I. brunneus is an ectoparasite of avians, migratory passerines in particular, and, because of this strong host association, it can be found in any of the United States. This tick’s known distribution in the US includes Alabama, Arkansas, California, Connecticut, Florida, Georgia, Indiana, Kansas, Massachusetts, Maryland, Missouri, Mississippi, North Carolina, New Jersey, New York, Ohio, Oklahoma, Oregon, Pennsylvania, South Carolina, Tennessee, Texas, Virginia, Wisconsin and Michigan; in Canada it occurs in Manitoba, New Brunswick, and Ontario.
We now add Colorado to the US distribution, based on a recent collection by our citizen science partners at Bird Conservancy of the Rockies. On May 17, 2018, one larval stage I. brunneus was collected from an American yellow warbler, Setophaga petechia, in Jefferson County. The specimen has been deposited in the CP Gillette Museum of Arthropod Diversity, Colorado State University, Fort Collins.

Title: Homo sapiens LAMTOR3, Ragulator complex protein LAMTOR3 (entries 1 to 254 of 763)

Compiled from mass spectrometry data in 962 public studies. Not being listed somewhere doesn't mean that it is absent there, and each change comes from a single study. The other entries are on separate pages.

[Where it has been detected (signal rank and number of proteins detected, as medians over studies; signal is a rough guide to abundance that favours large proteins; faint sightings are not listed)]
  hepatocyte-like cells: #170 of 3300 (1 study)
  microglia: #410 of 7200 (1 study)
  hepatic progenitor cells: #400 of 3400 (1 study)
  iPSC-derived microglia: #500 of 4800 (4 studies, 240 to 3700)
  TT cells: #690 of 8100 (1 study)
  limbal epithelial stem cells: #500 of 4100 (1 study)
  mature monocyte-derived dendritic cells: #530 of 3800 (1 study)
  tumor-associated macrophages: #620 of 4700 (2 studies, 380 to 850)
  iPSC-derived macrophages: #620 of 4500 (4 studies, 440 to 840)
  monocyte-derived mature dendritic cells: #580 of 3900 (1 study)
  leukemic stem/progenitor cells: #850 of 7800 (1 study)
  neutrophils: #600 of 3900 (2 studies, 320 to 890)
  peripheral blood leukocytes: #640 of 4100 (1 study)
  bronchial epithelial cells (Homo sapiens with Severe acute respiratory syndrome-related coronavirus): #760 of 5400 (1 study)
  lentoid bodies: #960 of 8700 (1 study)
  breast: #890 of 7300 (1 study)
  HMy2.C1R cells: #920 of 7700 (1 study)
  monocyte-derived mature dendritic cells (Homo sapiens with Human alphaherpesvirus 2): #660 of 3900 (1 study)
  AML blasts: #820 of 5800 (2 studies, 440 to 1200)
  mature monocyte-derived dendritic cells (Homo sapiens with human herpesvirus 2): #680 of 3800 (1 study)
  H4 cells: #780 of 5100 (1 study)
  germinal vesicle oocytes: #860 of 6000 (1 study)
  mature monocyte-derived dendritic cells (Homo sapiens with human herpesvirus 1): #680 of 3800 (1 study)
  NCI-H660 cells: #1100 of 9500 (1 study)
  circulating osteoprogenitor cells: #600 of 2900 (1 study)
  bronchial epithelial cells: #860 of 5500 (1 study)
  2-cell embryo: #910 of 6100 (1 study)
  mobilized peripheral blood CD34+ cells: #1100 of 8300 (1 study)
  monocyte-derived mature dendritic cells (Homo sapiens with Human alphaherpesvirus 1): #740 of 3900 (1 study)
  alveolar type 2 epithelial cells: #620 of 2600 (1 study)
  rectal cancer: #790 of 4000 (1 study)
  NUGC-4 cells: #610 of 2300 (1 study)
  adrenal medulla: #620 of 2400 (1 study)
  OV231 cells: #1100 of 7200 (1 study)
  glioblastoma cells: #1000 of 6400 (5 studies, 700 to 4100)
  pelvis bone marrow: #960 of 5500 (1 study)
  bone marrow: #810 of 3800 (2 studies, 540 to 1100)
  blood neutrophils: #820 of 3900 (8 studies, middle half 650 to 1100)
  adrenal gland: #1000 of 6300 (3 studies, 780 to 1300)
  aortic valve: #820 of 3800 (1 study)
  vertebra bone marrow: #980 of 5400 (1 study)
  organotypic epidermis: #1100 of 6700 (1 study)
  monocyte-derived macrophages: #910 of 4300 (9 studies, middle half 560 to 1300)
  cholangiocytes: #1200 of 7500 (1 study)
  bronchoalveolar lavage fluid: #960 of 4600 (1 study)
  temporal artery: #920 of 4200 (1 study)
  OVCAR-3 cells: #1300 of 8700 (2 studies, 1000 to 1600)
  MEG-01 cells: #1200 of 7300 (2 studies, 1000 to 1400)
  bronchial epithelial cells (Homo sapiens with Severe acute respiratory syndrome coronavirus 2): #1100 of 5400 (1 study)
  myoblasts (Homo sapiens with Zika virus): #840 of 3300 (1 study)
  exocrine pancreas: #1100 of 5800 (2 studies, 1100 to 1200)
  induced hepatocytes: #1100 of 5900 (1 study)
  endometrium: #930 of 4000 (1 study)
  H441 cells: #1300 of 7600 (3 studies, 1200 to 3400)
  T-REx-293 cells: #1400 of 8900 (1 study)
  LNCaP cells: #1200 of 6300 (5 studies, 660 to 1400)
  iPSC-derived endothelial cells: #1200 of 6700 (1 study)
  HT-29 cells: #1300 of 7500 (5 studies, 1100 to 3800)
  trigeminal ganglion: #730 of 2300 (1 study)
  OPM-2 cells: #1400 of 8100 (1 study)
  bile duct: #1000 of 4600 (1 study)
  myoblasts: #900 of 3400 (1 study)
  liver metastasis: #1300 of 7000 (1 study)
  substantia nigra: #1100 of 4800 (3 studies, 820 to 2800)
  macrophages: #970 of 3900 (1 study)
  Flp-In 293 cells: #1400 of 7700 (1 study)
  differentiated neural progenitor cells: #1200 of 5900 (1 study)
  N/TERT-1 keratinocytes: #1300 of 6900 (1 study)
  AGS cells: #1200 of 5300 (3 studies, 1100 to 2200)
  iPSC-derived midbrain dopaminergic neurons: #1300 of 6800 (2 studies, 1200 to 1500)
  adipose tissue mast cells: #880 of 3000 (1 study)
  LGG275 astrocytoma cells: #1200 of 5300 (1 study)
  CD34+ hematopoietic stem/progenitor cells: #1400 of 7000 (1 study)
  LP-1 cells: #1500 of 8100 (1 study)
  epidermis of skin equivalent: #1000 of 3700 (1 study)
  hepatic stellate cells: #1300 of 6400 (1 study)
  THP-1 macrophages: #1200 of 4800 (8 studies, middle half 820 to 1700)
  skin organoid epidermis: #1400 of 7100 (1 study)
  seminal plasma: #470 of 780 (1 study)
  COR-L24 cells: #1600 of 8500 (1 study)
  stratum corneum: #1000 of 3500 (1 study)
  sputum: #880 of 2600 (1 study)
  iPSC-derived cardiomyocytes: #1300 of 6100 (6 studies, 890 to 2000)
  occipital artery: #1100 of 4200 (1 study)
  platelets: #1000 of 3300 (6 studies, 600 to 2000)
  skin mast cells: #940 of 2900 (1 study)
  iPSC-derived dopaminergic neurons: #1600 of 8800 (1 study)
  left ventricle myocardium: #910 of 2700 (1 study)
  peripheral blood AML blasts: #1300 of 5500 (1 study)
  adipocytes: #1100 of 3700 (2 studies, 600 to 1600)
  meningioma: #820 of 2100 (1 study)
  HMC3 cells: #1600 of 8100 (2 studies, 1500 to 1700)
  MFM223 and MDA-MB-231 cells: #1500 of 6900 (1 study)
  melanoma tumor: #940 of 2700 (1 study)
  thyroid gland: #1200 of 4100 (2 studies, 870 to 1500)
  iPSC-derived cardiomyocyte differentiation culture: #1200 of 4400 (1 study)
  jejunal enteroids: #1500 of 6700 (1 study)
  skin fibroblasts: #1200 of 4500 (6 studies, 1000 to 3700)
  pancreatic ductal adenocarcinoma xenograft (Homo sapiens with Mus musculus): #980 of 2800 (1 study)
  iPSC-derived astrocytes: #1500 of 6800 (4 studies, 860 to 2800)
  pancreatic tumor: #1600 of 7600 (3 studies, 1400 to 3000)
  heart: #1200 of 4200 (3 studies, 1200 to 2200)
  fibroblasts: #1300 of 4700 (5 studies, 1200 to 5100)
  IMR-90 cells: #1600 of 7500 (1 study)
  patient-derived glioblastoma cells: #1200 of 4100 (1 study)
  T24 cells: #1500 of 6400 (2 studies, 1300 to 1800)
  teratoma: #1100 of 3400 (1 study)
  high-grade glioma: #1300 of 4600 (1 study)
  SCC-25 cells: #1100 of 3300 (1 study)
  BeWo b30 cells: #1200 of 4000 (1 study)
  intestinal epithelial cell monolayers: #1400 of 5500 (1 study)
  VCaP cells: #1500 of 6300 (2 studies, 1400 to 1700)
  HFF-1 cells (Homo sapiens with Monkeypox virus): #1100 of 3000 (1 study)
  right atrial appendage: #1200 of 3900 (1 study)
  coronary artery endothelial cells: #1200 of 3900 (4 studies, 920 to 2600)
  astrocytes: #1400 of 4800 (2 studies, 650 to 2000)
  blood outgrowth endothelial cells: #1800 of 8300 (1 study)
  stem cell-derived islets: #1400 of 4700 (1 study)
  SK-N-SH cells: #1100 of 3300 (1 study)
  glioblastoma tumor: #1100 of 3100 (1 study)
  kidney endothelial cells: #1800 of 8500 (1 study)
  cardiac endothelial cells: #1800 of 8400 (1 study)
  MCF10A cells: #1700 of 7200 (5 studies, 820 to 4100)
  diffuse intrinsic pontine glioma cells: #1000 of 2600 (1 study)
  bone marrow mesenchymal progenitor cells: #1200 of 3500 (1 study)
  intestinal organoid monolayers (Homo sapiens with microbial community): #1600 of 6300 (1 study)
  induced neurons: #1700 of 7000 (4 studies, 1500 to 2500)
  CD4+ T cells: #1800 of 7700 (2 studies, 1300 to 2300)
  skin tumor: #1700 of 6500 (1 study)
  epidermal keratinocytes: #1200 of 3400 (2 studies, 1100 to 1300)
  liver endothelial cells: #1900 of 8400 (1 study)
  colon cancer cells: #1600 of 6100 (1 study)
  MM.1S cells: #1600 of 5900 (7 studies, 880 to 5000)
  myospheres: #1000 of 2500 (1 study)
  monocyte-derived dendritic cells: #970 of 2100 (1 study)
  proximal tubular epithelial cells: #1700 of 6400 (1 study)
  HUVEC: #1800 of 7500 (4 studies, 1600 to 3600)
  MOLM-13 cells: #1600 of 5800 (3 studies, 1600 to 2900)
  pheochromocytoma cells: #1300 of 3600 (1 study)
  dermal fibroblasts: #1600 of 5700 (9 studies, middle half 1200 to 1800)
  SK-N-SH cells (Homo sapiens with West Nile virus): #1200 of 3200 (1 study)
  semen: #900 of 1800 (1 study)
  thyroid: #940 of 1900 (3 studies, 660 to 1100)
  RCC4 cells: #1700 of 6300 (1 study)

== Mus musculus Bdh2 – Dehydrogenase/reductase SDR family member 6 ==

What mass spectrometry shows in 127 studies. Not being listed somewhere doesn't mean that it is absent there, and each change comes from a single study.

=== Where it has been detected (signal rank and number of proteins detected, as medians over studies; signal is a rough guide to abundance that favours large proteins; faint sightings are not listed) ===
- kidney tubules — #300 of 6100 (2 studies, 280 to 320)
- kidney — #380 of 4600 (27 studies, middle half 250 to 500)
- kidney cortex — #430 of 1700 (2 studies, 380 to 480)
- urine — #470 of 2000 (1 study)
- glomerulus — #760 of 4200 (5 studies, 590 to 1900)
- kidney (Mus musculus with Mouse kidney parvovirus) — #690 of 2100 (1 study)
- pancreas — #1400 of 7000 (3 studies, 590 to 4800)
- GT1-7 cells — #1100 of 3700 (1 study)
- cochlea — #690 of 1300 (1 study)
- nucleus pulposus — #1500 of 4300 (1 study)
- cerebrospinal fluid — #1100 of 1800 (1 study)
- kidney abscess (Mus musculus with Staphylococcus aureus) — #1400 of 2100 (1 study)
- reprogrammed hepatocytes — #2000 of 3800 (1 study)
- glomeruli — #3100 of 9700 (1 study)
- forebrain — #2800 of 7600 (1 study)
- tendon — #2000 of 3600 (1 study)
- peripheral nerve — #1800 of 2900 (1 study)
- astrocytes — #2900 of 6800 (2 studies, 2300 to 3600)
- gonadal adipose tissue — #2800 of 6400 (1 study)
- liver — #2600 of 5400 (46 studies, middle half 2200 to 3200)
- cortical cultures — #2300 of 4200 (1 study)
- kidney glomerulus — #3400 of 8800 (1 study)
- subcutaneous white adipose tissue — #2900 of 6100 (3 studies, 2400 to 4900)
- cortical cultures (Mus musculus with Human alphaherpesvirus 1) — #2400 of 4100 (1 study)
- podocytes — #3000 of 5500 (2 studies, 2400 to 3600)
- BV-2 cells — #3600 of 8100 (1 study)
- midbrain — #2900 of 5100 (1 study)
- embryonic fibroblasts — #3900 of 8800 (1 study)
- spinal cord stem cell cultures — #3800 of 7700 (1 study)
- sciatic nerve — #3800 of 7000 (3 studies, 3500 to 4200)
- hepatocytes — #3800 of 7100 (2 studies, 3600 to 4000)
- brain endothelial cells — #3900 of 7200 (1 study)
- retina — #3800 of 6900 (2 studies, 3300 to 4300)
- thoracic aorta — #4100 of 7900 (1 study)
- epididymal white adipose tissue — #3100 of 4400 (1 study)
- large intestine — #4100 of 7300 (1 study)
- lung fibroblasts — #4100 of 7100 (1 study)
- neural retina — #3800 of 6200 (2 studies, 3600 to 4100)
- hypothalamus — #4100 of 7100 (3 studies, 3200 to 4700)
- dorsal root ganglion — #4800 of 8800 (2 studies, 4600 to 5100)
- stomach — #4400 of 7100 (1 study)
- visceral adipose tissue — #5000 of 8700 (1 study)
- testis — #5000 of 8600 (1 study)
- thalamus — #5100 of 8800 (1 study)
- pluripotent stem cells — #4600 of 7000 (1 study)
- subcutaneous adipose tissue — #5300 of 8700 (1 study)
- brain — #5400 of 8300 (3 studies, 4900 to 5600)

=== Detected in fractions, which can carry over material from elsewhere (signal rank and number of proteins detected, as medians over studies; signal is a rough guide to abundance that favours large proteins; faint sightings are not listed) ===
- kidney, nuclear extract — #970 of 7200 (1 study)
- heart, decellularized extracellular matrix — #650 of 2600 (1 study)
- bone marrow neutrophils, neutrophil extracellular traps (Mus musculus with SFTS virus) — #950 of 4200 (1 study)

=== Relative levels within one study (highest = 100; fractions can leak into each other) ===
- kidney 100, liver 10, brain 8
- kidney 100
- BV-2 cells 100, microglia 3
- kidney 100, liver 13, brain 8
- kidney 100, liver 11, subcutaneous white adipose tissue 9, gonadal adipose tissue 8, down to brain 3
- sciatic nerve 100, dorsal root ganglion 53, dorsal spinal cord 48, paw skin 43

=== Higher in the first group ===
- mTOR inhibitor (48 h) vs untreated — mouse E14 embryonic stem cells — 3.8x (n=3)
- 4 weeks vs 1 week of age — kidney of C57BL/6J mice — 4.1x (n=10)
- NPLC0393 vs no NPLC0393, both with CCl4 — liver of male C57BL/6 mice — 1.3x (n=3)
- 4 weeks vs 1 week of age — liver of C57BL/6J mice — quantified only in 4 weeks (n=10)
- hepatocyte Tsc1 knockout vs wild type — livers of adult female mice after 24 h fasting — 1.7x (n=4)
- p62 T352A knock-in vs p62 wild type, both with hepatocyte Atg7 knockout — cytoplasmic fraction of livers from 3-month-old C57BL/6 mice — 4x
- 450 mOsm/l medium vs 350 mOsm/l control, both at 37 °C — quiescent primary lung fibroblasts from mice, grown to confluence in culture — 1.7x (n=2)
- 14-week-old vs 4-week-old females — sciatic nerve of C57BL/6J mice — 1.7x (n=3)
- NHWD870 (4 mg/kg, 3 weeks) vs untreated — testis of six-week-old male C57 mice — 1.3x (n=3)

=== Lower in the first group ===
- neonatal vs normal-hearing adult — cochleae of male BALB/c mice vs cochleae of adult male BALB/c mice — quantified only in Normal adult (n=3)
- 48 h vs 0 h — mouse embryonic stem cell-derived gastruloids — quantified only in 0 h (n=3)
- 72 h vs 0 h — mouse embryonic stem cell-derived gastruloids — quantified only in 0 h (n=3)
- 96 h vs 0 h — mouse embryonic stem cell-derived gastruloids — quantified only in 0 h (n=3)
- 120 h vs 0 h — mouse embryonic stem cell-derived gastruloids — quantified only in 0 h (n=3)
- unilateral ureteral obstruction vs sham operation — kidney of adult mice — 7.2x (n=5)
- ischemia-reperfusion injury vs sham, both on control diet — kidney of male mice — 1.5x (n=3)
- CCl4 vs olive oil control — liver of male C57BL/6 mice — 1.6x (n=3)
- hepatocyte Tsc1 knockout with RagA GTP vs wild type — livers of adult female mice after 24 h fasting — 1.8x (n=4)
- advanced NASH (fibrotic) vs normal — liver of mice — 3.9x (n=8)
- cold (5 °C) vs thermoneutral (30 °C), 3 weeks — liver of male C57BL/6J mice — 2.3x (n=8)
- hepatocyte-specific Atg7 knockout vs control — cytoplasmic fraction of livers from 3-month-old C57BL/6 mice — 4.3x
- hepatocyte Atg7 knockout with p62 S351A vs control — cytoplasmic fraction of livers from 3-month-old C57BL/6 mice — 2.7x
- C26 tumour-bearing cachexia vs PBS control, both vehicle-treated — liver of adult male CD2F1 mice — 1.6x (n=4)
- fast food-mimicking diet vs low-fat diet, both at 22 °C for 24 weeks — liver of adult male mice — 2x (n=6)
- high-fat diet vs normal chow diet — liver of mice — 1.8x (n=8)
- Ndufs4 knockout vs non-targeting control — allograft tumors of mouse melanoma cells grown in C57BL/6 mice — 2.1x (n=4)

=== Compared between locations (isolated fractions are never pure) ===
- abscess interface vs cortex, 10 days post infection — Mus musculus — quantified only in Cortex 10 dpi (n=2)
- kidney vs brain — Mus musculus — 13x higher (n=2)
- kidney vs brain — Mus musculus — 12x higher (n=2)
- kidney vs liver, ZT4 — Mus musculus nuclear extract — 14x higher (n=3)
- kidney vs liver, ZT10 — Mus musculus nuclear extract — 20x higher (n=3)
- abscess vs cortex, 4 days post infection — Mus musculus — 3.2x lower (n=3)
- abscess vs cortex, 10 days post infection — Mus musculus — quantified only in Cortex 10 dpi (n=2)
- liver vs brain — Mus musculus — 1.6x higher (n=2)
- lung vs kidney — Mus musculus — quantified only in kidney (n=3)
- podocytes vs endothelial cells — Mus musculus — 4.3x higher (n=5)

This tick is well known for causing paralysis, primarily in passerine birds, but it also has been associated with the agent of Rocky Mountain spotted fever, though its vector potential for this pathogen is unknown. Recently, Candidatus Rickettsia mendelii was detected in all active stages of I. brunneus collected in southeastern Virginia.
H Joel Hutcheson, James W Mertins, Boris C Kondratieff, Monica M White, Ticks and Tick-Borne Diseases of Colorado, Including New State Records for Argas radiatus (Ixodida: Argasidae) and Ixodes brunneus (Ixodida: Ixodidae), Journal of Medical Entomology, tjaa232, https://doi.org/10.1093/jme/tjaa232